Justin Bua, the artist behind the Legends of Hip Hop
October 18, 2011
By now you should be aware of the DJ Qbert and Mix Master Mike reunion show November 10 at the Independent SF, but neither will be the man of the hour. No, that distinction will be solely held by Justin Bua, hip-hop fine arts painter, whose release of his new book The Legends of Hip Hop is the reason for the celebration. We talked to Justin about the book and the inspirations behind it and here is part one of the interview. Part two will be coming later this week, where we cover Justin’s thoughts on the show and what else he has in store for us.
How would you describe the book and the project altogether to someone new to it?
Legends of Hip Hop is a collection of painted portraits accompanied by essays describing the impact of each legend had on me, hip-hop, and world culture. Each spread includes sketches, color keys, and photographs, and more. This is the only book in the history of hip-hop that visually documents this great culture. In the legacy of the master painters that came before who painted Kings, Popes and the important figures of their time, I am painting the important icons who have influenced our culture.
The foreword is written by Chuck D.
How did you select the 50 or so people to be the subjects for your book? What was the thought process or criteria used?
The Legends selected are personal favorites that have been instrumental in shaping my work and my life. They are also Legends without whom we would not have this great culture like Kool Herc, who is the father of the culture, or Afrika Bambaata, who gave the child its name! I have everyone from Flash to Run-DMC to Wu-Tang in this book because they were game changers in this culture.
What is the main takeaway you want people to have after reading through your book?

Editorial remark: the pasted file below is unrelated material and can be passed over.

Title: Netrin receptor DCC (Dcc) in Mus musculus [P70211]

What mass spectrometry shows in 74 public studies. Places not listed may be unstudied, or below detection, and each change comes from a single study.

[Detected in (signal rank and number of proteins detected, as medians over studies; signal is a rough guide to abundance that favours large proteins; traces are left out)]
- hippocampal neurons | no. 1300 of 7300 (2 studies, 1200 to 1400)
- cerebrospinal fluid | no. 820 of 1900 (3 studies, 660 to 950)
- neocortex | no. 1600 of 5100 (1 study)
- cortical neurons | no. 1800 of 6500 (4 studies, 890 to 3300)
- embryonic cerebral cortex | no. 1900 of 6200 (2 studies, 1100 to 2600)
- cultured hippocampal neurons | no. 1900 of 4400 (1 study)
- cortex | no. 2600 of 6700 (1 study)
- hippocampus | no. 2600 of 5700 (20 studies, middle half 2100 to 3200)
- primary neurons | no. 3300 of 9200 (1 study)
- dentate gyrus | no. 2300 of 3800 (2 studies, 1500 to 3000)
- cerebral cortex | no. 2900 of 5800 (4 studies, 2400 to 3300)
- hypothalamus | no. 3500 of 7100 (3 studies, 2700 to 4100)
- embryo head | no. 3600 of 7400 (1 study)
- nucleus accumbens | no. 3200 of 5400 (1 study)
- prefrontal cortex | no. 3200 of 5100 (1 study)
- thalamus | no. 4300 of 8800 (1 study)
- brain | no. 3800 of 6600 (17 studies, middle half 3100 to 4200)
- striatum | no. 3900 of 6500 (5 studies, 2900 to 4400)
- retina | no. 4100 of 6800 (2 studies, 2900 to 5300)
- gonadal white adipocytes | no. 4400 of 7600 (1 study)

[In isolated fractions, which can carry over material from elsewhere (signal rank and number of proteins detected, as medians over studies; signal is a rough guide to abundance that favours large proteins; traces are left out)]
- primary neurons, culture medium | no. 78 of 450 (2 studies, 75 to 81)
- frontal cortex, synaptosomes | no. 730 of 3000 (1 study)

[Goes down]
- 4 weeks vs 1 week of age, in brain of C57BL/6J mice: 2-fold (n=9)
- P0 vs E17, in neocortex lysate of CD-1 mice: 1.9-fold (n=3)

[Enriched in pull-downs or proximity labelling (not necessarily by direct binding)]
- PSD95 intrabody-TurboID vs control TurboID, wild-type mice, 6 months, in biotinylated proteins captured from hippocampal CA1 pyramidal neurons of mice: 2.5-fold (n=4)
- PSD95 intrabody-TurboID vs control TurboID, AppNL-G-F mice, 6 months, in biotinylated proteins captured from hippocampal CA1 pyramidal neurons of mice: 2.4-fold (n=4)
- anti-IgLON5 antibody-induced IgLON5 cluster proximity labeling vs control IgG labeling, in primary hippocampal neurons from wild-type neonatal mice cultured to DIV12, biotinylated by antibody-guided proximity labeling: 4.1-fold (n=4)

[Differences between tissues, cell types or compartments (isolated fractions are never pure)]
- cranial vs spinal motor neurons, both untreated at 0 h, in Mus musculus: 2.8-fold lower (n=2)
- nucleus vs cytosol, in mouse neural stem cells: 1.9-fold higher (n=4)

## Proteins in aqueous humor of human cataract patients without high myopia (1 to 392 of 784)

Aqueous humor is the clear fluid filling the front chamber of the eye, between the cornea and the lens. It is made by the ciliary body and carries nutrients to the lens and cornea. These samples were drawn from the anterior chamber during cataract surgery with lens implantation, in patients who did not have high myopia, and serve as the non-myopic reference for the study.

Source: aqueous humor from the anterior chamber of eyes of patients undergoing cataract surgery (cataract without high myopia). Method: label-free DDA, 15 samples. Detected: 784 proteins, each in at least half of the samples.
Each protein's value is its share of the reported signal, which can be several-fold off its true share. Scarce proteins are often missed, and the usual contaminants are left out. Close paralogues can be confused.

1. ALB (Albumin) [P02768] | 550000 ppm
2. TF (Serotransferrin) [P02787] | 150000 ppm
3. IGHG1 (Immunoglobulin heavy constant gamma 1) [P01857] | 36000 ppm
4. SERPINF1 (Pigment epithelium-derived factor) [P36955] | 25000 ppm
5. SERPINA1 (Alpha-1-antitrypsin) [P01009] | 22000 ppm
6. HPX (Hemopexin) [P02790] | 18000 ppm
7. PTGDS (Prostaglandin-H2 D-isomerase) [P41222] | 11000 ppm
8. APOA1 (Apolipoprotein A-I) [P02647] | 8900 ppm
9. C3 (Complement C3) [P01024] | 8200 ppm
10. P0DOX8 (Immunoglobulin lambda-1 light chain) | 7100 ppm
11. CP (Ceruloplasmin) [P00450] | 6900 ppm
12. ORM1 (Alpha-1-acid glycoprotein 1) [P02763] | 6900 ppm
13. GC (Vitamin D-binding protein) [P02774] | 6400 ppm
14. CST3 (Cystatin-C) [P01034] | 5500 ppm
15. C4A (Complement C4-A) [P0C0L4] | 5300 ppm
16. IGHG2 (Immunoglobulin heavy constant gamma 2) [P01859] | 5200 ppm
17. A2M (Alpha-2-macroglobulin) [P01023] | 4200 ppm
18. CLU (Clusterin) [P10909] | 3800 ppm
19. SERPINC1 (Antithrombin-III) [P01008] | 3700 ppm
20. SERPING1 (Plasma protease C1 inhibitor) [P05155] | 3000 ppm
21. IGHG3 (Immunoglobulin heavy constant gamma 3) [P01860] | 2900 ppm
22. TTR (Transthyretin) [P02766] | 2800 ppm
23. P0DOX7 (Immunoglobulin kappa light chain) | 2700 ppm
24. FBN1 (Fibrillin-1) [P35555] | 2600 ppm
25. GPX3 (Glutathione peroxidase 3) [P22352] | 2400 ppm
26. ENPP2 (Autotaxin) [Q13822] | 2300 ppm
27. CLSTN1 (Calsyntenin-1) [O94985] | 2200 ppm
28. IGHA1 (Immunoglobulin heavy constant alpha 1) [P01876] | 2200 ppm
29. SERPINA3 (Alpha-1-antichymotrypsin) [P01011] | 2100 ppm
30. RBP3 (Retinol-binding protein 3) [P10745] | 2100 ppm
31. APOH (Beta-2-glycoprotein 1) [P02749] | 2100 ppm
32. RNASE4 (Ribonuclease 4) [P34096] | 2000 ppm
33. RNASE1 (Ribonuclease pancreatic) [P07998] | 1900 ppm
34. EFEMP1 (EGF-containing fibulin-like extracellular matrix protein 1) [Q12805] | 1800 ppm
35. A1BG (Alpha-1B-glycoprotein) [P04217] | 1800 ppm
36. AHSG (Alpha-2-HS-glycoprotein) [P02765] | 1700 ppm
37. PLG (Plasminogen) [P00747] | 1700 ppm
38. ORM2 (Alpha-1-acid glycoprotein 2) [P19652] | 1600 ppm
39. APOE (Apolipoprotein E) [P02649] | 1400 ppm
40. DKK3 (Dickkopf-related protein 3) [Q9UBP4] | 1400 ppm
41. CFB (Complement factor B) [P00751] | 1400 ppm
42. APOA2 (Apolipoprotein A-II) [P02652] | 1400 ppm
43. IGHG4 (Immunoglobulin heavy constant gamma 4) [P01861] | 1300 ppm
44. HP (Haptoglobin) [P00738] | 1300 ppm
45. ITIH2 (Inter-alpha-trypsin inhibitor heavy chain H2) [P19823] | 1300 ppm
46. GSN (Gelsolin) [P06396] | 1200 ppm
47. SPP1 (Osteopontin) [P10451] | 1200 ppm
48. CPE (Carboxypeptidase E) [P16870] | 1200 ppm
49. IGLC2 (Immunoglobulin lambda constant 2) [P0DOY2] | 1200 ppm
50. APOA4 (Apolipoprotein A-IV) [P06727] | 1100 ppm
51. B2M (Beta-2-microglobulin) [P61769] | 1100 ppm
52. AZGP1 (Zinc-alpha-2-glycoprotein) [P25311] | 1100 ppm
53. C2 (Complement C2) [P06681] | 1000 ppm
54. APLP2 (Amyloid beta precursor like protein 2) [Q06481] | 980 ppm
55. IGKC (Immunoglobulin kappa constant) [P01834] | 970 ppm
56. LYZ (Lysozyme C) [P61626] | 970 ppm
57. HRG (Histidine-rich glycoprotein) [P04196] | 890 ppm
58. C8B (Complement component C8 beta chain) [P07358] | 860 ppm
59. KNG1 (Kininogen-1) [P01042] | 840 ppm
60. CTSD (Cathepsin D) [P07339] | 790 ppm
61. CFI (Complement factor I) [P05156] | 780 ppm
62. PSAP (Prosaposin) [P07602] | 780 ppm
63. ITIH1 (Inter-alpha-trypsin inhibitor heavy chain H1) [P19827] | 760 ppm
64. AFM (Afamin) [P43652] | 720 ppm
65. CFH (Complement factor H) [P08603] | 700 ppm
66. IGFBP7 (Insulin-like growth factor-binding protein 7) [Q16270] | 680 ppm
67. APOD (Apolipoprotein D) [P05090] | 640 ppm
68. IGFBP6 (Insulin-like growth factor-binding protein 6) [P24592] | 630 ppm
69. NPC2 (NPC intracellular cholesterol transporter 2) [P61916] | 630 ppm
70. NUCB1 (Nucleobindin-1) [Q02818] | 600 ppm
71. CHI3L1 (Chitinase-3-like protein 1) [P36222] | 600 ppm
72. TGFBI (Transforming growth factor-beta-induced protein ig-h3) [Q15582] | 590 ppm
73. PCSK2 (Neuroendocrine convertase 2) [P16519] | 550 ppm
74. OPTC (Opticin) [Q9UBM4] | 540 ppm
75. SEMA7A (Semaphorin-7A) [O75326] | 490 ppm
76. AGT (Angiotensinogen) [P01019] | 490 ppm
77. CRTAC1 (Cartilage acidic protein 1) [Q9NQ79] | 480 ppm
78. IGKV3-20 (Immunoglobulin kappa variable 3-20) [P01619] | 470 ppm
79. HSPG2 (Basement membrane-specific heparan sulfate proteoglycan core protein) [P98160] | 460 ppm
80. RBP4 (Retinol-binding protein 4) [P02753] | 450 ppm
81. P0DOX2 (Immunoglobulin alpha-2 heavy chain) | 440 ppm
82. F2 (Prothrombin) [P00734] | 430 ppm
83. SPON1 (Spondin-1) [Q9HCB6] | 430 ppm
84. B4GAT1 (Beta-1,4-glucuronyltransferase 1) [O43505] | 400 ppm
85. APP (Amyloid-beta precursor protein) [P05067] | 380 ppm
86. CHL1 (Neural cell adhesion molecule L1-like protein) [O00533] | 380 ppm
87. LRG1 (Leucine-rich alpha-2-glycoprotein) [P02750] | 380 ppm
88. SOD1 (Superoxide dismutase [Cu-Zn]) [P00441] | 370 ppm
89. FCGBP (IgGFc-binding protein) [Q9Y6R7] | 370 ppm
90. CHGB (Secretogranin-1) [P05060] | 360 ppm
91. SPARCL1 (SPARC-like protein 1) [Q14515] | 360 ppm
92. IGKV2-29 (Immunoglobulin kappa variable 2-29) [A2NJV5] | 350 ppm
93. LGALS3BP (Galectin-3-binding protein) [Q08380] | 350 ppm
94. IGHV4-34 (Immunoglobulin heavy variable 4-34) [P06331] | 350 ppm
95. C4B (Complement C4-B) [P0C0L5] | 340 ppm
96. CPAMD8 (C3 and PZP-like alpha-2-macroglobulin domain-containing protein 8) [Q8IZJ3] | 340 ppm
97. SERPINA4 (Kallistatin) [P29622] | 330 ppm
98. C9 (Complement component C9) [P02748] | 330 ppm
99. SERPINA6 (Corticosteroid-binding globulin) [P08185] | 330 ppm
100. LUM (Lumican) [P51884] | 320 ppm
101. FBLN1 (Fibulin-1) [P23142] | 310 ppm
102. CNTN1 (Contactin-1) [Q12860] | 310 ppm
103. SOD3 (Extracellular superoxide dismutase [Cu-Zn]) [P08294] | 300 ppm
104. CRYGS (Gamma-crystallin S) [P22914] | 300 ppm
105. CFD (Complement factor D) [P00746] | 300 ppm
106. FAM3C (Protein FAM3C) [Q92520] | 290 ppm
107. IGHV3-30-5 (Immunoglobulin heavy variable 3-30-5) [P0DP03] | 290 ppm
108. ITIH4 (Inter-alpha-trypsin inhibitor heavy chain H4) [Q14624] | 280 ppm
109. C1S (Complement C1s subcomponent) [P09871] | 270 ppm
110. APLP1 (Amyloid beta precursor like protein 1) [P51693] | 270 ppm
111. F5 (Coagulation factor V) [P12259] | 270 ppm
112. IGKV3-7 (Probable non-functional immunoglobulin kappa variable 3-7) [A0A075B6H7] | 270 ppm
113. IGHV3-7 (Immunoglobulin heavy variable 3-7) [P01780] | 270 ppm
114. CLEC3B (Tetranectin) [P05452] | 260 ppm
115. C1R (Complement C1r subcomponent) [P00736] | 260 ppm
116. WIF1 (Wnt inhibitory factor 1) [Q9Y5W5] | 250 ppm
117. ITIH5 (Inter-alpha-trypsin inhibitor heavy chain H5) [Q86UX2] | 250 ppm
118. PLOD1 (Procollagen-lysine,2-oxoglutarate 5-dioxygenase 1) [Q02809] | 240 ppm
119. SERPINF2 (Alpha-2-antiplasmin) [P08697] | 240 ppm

That these legends aren’t one hit wonders and I will take that a step further and say they are not just musicians who did great music. They are people that made us think, dress, talk, walk and act differently. Truth seekers and story tellers who were able to influence the way we see the world.
Who were your hip-hop idols or icons, graf writers and artists, growing up in New York?
My favorite hip hop icon of all time is definitely Mr. Wiggles from Rock Steady crew. More than anyone I know, he has reached the far recesses of every element of hip hop in a deep, profound way and continues to “express his findings.” He is the quintessential hip hop icon. But what hits me the most, and what he is best known for, is his dancing. He has a pure and natural Boriqua rhythm that you cannot teach or be taught. You have to have been born and raised in the South Bronx in his specific era to have absorbed the culture like he did. It’s in his pores, his breath, his blood. Wiggles is the greatest dancer alive on the planet today. He is our Baryshnikov.
Muhammad Ali, Tupac, Biggie, Michael Jackson, Rakim, Big Pun, J-Dilla, Snoop Dogg, James Brown, Wu-Tang Clan, Kool Herc, Afrikaa Bambaata, Melle Mel, Sha Rock, Grandmaster Caz, Grandmaster Flash, DJ Qbert, Mr. Wiggles, Crazy Legs, Ken Swift, KRS-ONE, Run-DMC, Beastie Boys, Public Enemy, Russell Simmons, Rick Rubin, Dr. Dre, Eminem, Eazy-E, Snoop Dogg, Ice-T, Ice Cube, Jay-Z, A Tribe Called Quest, LL Cool J, Slick Rick, De La Soul, MC Lyte, Queen Latifah, Missy Elliot, Lil’ Kim, Doug E. Fresh, Big Daddy Kane, Futura 2000, Lady Pink, Tracy 168, Marley Marl, Guru, Biz Markie, Nas and more. C’mon man everyone in my book is my favorite and honestly there are so many who I did not paint that are my favorites like the great Jazzy Jeff and Cypress Hill. I love those guys.
In terms of Graff writers I love Tracy 168. It makes me feel like I’m back on the 1 and 2 lines riding through Harlem. I also love Seen and West and Revolt. To this day if I see any one of those guys I am in awe.